Benefits administrator blog from Delta Dental

Category: Work life (Page 2 of 3)

Stay on top of workplace trends, and get tips to improve workplace culture.

How to prevent your business from “falling back” with daylight saving

2‑minute read

Most of us look forward to snoozing an extra hour once a year when daylight-saving time ends. However, for many people, that additional hour of sleep is where the positive effects stop. When you add the season’s colder temps and bitter weather to its darker, shorter days, you’ve got the perfect recipe for the blues. With increasing evidence that employee happiness is tied to productivity, that’s probably a recipe your business wants to avoid. That’s why we’ve gathered these tips to help your workforce stay happy and healthy in the coming months.*

Get moving.
We’ve said it before, and we’ll say it again — physical activities help create endorphins, which are proven to boost happiness.

  • Organizing company sports leagues is a great way to get employees’ blood pumping, and you get the bonus of team building! Try introducing your employees to a unique sport like curling or broomball. For those who don’t like to compete, check out group fitness classes offered in your area.
  • There are also plenty of small steps — from taking the stairs to parking in the back forty — you can encourage to increase physical activity during the workday. Check out our previous article for advice on how to add more mobility in the office.

Build workplace friendships.
Friendships can be a powerful force when it comes to increasing happiness and productivity, especially workplace bonds. Find ways to help bring your employees together in and outside of the office. Here are some ideas to get you started:

  • Keep tabs on local events and organize a monthly outing
  • Start a book club that meets during lunchtime
  • Provide board games for your break/lunch rooms
  • Find volunteer events employees can sign up for together
  • Pair up new hires with a buddy or two with common interests

Take advantage of the sun (when it’s out).
The sun can be harder to find in the cooler months, but that makes it even more important to catch rays when you can. Sunlight could increase the brain’s production of serotonin, which is associated with mood boosting benefits. In fact, a lack of sun exposure has been linked to major seasonal depression. To help combat the darkness at the office, keep the blinds open and arrange work stations to receive as much natural light as possible. If it’s a particularly sunny day, encourage employees to get out for their lunchbreak to soak up some extra sun.

Don’t wait to seek help.
It’s estimated that 10 million Americans suffer from seasonal affective disorder (SAD), often referred to as the winter blues. If employees start to feel symptoms of SAD or major depression, urge them to seek professional help. The good news: There are several treatment options available, and a doctor can help find the right path to recovery.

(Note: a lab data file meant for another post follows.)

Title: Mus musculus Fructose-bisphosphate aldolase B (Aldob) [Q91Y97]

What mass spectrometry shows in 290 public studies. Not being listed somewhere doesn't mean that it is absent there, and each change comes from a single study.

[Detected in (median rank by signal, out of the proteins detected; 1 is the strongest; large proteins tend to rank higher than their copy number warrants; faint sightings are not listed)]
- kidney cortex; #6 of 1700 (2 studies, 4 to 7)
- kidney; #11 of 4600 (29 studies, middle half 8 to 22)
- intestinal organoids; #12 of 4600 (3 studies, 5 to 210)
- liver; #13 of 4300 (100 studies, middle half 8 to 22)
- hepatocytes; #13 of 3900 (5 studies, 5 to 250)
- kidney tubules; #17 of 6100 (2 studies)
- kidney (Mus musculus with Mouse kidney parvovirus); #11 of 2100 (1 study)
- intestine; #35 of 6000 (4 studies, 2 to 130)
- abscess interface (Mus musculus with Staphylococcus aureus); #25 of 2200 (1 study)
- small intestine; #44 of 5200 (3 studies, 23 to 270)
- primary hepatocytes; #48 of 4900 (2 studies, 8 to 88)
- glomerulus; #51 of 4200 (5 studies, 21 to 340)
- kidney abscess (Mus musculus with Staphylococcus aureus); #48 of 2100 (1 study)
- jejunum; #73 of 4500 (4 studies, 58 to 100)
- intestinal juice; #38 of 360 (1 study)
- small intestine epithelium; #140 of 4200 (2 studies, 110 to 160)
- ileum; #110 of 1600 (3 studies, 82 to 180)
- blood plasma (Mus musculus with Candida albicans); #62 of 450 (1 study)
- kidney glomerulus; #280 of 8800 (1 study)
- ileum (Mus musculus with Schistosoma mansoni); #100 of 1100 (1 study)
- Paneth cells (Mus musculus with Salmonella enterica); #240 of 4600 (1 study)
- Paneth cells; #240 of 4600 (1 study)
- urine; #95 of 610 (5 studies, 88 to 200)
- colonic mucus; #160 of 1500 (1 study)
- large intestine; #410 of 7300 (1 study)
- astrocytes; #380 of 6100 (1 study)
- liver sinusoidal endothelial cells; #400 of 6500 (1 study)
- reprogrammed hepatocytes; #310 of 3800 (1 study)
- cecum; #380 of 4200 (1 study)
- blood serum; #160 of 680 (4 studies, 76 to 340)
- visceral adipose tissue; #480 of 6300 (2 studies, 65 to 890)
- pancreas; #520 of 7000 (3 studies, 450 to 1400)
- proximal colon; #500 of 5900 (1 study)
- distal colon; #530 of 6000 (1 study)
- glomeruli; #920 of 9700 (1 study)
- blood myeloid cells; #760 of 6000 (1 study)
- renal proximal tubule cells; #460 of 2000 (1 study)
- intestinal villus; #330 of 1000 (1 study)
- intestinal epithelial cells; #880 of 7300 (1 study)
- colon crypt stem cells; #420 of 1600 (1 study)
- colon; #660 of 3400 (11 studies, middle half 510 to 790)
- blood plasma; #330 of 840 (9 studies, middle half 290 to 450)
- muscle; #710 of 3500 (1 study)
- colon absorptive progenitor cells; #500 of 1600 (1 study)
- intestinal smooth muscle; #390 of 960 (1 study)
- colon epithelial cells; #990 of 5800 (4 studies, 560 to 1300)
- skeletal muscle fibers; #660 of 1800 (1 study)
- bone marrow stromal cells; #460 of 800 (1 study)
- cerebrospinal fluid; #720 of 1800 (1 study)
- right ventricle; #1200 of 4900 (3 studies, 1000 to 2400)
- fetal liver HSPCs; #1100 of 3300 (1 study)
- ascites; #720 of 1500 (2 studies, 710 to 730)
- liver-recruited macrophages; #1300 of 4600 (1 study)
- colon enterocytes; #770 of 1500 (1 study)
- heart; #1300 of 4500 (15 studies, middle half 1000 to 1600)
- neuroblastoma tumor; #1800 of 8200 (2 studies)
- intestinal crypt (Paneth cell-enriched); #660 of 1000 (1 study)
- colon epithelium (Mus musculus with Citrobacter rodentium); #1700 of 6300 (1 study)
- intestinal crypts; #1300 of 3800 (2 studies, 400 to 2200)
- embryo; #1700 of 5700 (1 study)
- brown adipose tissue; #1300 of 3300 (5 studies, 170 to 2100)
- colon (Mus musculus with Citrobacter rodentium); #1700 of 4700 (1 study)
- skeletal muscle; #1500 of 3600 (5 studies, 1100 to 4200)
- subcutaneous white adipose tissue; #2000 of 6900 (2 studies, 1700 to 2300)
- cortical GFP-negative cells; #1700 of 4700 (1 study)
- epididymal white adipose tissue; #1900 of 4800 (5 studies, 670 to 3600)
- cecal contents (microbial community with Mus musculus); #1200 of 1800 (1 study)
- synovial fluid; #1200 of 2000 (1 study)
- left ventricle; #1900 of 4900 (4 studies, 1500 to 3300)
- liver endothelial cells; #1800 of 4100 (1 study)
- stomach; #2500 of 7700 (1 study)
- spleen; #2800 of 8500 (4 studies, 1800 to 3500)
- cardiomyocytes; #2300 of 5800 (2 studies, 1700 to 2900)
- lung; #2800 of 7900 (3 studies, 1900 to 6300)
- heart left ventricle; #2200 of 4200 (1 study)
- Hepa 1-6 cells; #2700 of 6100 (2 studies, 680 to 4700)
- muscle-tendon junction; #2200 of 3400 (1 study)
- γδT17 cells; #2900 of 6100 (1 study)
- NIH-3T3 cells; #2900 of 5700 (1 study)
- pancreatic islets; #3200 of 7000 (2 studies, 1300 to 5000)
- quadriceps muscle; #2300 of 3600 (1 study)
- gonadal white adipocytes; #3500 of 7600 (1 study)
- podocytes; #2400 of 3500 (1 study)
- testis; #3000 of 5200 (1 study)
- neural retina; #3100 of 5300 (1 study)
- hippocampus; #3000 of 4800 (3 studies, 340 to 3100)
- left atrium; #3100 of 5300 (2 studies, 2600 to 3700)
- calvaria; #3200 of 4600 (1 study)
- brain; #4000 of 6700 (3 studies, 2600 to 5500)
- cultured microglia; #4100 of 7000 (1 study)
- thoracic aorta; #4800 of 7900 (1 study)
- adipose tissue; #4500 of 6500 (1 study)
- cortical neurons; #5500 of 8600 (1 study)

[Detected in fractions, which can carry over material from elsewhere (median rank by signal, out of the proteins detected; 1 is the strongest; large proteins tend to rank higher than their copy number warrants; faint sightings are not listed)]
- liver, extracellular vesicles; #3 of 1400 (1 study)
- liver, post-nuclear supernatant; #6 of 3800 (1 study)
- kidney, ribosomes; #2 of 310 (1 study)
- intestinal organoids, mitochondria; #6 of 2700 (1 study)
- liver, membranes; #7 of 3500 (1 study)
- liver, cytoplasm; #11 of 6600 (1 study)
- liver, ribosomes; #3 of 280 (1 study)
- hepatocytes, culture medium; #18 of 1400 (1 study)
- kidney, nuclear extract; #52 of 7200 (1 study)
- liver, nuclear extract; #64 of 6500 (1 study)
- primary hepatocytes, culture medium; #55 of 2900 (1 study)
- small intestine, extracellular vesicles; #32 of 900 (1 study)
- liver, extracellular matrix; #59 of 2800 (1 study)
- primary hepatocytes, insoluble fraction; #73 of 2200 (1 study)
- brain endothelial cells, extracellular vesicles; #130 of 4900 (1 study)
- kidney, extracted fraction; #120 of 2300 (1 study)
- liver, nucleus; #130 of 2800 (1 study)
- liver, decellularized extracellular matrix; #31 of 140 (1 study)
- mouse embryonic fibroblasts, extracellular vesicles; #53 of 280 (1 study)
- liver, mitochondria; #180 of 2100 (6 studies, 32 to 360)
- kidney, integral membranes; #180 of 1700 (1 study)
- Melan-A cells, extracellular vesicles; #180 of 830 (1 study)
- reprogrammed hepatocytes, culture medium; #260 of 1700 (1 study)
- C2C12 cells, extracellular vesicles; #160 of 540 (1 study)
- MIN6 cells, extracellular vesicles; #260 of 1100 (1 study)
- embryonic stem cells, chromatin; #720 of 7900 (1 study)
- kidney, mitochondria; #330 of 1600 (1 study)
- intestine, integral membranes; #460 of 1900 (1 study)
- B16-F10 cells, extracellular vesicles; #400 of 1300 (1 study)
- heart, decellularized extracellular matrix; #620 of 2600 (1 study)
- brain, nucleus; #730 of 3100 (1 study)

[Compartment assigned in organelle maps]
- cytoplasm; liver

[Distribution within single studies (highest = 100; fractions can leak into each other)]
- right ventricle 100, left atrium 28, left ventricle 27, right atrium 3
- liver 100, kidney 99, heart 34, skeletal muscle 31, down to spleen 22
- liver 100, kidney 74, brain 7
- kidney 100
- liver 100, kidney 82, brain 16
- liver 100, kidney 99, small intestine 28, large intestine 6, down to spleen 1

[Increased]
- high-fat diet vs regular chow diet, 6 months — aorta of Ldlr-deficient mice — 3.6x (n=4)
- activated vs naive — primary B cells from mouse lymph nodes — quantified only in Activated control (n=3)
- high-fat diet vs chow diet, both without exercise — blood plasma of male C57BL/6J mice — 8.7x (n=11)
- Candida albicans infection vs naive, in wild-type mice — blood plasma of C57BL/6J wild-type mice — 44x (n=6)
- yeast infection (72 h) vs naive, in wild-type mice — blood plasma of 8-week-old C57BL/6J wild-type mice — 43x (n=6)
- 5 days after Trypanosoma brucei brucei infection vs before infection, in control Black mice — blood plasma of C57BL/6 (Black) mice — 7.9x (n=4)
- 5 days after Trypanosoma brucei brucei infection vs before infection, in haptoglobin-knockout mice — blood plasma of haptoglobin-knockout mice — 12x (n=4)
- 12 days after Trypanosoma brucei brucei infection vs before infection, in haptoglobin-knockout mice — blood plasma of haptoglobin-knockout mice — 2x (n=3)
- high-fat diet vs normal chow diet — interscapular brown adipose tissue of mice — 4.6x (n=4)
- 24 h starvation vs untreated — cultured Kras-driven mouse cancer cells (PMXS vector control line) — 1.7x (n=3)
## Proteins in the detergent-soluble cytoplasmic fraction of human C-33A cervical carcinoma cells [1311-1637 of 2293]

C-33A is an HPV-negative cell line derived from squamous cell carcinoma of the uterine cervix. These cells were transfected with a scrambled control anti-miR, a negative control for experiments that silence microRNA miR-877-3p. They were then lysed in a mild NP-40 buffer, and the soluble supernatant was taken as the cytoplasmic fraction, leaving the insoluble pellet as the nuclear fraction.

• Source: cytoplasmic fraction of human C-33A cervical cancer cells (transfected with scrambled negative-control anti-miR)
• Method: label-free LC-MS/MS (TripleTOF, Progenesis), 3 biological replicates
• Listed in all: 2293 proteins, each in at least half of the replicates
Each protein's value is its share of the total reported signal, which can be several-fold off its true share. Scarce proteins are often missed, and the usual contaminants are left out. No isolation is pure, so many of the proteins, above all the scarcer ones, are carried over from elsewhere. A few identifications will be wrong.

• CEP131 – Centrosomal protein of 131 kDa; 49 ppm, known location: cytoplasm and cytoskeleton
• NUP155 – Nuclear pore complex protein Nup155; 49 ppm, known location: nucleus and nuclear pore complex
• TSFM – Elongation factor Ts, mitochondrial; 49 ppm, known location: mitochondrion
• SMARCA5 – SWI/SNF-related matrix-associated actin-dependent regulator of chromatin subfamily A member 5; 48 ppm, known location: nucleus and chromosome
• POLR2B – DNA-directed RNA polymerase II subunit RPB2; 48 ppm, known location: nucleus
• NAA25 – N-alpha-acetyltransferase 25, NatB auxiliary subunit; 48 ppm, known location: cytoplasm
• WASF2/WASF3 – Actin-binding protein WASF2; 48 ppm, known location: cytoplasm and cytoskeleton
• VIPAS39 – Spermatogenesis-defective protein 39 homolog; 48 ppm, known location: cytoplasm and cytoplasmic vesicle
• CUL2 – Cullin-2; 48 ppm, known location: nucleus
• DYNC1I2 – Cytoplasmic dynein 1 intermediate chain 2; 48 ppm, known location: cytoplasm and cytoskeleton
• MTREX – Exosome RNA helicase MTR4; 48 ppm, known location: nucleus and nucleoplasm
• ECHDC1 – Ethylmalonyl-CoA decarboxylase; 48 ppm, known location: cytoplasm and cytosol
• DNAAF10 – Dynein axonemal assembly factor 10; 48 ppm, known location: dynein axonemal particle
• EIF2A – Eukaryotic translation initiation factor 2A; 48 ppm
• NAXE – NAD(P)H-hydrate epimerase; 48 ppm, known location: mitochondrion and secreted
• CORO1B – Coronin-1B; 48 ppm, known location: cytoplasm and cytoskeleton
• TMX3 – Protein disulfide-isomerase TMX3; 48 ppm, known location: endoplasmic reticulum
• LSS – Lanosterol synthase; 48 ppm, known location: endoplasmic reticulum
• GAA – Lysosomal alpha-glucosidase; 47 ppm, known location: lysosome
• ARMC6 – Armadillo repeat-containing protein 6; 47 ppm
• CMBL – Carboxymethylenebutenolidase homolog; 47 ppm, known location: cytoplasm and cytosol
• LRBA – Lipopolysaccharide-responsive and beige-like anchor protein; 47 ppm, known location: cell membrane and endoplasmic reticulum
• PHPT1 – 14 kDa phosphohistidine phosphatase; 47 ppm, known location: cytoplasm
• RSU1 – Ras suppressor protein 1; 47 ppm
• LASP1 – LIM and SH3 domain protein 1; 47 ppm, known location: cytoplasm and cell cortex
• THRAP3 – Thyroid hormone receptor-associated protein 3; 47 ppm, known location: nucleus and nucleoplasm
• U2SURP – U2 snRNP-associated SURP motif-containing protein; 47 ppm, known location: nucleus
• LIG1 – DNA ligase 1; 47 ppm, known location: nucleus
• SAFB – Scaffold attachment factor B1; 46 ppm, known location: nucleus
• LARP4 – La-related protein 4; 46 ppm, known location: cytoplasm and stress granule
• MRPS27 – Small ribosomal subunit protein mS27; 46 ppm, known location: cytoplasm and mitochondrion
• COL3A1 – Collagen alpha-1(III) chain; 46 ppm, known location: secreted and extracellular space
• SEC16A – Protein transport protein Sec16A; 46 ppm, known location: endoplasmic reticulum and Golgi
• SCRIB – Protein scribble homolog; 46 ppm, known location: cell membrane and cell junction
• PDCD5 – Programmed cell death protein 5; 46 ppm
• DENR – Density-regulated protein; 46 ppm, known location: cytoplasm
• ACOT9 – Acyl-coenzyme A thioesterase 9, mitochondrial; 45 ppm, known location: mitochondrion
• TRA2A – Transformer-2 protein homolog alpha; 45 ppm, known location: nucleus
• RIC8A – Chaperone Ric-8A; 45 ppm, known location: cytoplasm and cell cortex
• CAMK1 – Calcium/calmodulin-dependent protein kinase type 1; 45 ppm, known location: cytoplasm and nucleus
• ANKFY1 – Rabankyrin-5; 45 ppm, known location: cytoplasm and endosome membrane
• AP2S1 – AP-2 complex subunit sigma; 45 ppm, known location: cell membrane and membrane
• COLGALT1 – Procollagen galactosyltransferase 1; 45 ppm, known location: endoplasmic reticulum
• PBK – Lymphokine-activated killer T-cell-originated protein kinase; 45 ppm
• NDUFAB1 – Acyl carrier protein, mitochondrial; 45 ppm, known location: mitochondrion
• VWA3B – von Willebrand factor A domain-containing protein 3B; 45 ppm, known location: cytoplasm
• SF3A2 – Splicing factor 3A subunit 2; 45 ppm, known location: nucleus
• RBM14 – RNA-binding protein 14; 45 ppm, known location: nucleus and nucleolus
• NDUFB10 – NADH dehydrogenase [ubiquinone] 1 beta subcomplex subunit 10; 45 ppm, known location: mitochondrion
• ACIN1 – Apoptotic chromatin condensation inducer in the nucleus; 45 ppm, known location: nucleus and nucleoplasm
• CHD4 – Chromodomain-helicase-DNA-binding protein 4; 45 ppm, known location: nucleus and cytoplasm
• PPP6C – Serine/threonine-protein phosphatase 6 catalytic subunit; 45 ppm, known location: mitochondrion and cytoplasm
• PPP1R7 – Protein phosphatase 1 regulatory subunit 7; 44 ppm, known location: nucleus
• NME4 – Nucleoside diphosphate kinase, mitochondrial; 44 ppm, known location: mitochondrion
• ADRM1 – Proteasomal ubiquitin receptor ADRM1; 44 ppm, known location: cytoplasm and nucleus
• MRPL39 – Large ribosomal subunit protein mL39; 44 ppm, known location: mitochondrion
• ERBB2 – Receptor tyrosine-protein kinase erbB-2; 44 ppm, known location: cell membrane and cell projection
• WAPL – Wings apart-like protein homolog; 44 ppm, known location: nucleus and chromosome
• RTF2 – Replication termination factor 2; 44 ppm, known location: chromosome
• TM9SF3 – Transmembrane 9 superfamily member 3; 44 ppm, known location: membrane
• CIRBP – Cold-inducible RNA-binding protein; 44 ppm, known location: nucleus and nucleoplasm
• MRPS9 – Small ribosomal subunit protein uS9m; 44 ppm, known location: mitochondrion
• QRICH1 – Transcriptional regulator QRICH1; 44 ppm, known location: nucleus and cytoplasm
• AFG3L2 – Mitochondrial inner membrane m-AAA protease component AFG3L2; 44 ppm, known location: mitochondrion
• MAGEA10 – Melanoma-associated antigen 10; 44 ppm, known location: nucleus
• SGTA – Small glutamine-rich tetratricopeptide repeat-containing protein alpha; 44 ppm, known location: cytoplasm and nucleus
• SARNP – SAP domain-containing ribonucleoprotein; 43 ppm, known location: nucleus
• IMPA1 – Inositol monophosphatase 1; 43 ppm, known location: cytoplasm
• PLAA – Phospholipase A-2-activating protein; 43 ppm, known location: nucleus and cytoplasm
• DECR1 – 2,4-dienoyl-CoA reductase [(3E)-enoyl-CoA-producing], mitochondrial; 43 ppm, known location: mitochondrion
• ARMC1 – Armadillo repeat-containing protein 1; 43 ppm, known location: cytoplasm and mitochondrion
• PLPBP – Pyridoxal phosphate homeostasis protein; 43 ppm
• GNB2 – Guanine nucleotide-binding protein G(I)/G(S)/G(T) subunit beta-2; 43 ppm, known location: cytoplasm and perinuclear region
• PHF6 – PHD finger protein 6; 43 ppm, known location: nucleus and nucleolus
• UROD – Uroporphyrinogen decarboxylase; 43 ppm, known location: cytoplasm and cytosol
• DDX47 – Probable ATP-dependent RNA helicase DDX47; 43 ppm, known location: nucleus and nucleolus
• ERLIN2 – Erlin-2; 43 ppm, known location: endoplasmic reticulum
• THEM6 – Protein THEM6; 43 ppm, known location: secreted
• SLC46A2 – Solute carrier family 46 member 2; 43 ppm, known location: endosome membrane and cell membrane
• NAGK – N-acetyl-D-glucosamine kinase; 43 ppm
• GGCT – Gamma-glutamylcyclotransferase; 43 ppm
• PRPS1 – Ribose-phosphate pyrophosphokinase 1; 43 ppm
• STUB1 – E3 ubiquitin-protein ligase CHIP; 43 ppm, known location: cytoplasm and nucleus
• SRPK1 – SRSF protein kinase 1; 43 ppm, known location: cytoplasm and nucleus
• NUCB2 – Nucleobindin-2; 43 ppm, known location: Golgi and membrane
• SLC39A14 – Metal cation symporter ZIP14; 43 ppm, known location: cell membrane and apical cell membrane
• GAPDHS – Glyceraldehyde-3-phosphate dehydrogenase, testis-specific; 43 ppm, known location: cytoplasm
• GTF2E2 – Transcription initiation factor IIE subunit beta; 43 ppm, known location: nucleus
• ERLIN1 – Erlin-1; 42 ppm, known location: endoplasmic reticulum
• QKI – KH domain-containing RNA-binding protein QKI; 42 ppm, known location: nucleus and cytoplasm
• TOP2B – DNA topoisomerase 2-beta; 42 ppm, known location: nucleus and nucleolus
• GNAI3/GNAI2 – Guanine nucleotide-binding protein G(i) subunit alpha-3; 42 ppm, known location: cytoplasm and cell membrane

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*These tips are not meant to be taken as medical advice or as treatment for depression. If you or your employees are suffering from a mental illness, please seek professional help.

5 ways to transform your commute from pain to gain

4‑minute read

Do you live in a metropolitan area in the United States? If you don’t walk or bike to work or exclusively work from home, we bet we can guess how you feel about your commute. Let’s take a look at average commute times by some major metropolitan areas:

  • New York City — 34.7 minutes
  • Washington, D.C. — 32.8 minutes
  • Chicago — 30.8 minutes
  • Oakland — 29.9 minutes
  • Atlanta — 29.2 minutes

Let’s simplify by supposing the average person’s commute time is 30 minutes. You’re looking at an hour-long commute if you go both ways without making any stops. No stopping for gas, no picking up the kids or grabbing the groceries you forgot over the weekend. That’s an hour that you’ve potentially wasted.

But it doesn’t have to be wasted time. In fact, you can even get a jump start on your workday with these tips for making your commute more productive — grouped by drivers and public transit commuters.

For drivers (listening activities only!)

Did you know talking on a hand-held cellphone is banned in 16 states, plus Washington, D.C.?  Hands-free driving is not only safe — in many states it’s also the law.

Here are some commute productivity tips for drivers:

  • Listen to a podcast. These days there’s a podcast for everything. If you’re looking for business insights or news to inspire your workday, check out this guide to the best business podcasts. For those wanting to boost their health or fitness, this comprehensive list has a podcast to help you reach just about any wellness goal. If you prefer using your commute to catch up on life outside of the office, here are some great suggestions to keep you updated on news and current events.
  • Listen to an audiobook. If you’re trying to escape reality on your daily commute, audiobooks are a great option (just don’t get so engrossed you forget you’re driving!). There are far too many to parse out a complete list of suggestions, but we’ll take a shot at naming a few standout titles from recent years. Some popular fiction titles include All the Light We Cannot See by Anthony Doerr and Little Fires Everywhere by Celeste Ng. In the comedy genre, try Calypso by David Sedaris for some serious laughs. For more suggestions, here are 101 more titles you can check out.

For public transit commuters (who have their hands free) 

For commuters who are able to use their hand-held devices, there’s a little more room for productivity. Here are a few tips for those riding to work on public transit:

  • Set your priorities. Try a productivity app like Wunderlist, Evernote, MindMeister or Pocket. The functions vary by app, but in general they help you organize lists, tasks, ideas and resources. You can organize your thoughts, bookmark things to read later, or create a collaborative grocery list.